It lived vivaciously in E4 that year, summered quietly on Antrim Street, then made a bold comeback at 19 Fountain.

It then summered again on Antrim Street, in a little box, before making it's final move to Brooklyn.

It has played key roles in many meals, most notably those involving potatoes and/or chicken.

It is the Rosemary bottle:

Recently it ran out. The moment was surprisingly un-dramatic, at best -- downright un-noticed, at worst.

But rest assured, this is just the end of one era and the beginning of another. It has now been completely filled with new rosemary, purchased in a small bulk bag at the co-op, for a sum of 15 cents.

And so life goes on.

Wednesday, December 21, 2005

Mutual Aid

Wow, just a moment ago a guy was standing on the sidewalk in front of the house looking to hitch a ride (presumably into Manhattan) and it was less than a minute before he got picked up.

Saturday, December 17, 2005

"Nice guys finish third" interview with Rafe.

Friday, December 16, 2005

disaster averted!

On a lighter note, I was just finishing frying up tofu and broccoli, and it was time to add the key ingredient, and I looked in the fridge and there was no Soy Vay!!! "Oy vay!" I said. But Artis pointed out that there was a new bottle in the cupboard.

Disaster averted.

Dinner time.

To strike or not to strike?

It's about 1:15am. By the time anyone reads this, the circumstances will likely have changed.

Midnight passed and no deal was reached. But neither was a strike called. I thought it was a deadline? So, wait, what happens now? Is there a strike or not?

Something about this is very postmodern.

Wednesday, December 14, 2005

it's not even the FBI or the NSA

NBC news had an exclusive Tuesday evening reporting that the Pentagon has been spying on anti-war groups in the US. The story is based on a 400-page document listing such groups.

"The Defense Department document is the first inside look at how the U.S. military has stepped up intelligence collection inside this country since 9/11, which now includes the monitoring of peaceful anti-war and counter-military recruitment groups."

Sunday, December 11, 2005


There are some very good pictures in Time Magazine's The Best Photos of the Year 2005.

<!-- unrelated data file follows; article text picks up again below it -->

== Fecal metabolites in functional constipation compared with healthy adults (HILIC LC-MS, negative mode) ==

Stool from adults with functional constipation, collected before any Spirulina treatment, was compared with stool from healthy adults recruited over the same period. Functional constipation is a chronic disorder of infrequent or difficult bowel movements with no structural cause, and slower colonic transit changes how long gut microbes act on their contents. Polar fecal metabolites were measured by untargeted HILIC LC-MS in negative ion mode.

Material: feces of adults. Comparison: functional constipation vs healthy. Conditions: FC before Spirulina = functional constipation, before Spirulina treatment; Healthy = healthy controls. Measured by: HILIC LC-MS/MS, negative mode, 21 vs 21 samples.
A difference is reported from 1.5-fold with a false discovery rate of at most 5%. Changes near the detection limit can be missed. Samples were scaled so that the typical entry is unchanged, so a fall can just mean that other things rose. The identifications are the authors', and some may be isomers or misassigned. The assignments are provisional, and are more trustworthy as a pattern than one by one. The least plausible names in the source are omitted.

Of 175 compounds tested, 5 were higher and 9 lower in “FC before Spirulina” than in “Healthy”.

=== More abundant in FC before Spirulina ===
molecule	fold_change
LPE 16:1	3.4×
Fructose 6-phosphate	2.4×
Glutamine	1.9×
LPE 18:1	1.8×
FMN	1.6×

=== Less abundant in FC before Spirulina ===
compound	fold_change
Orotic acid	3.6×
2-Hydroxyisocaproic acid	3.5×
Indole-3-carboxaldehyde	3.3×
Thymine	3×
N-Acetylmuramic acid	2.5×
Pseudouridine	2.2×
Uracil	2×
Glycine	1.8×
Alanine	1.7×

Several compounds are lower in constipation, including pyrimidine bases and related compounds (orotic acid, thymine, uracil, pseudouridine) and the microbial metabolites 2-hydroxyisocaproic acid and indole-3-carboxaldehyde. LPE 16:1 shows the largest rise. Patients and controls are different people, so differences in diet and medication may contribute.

Ode to the Coliseum

The New Haven Coliseum, built in 1972, is that weird, huge building that you always see in New Haven by the intersection of I-95 and I-91. You really can't miss it if you're going to the train station, or even just driving through. It is a sports arena, covered by three or four levels of a huge parking garage. Or, it was.

According to the Save the New Haven Coliseum website, in addition to being the former home of the minor-league-arena-football New Haven Ninja's (yes, within arena football, there is a minor league), the Coliseum has been the site of shows by Elvis Presley, Frank Sinatra, Garth Brooks and Van Halen.

Several years ago the city decided it was time to take down the Coliseum; it was a relic of the 1970's that didn't belong in the city anymore. Some citizens organized to save it, though not successfully. After the city decided to take it down, they didn't have enough money to do so. So it's just been standing there the last few years.

Now they're finally taking it down. The asbestos was removed, and then they tore apart the insides. This is what it looked like the other week, with one side of the stands gone but the other still there, the innards of the goliath visible to all who passed by:

Once they finish the insides, the parking level will be all that's left, standing high above the ground in what's sure to be an odd sight. Then at some point, probably a Sunday in January, it will be imploded.

I never made it inside the Coliseum, and now I regret it. It sounds like it was the site of many a good time.

Wednesday, December 07, 2005

1000th execution

"North Carolina Man Is 1,000th Executed" headlined an article from the Times a few days ago, which featured this stunning lede:

"A North Carolina man who said he did not want to be remembered as a number has become the 1,000th person executed in the United States since the death penalty was reinstated in 1976."

His name was Kenneth Lee Boyd.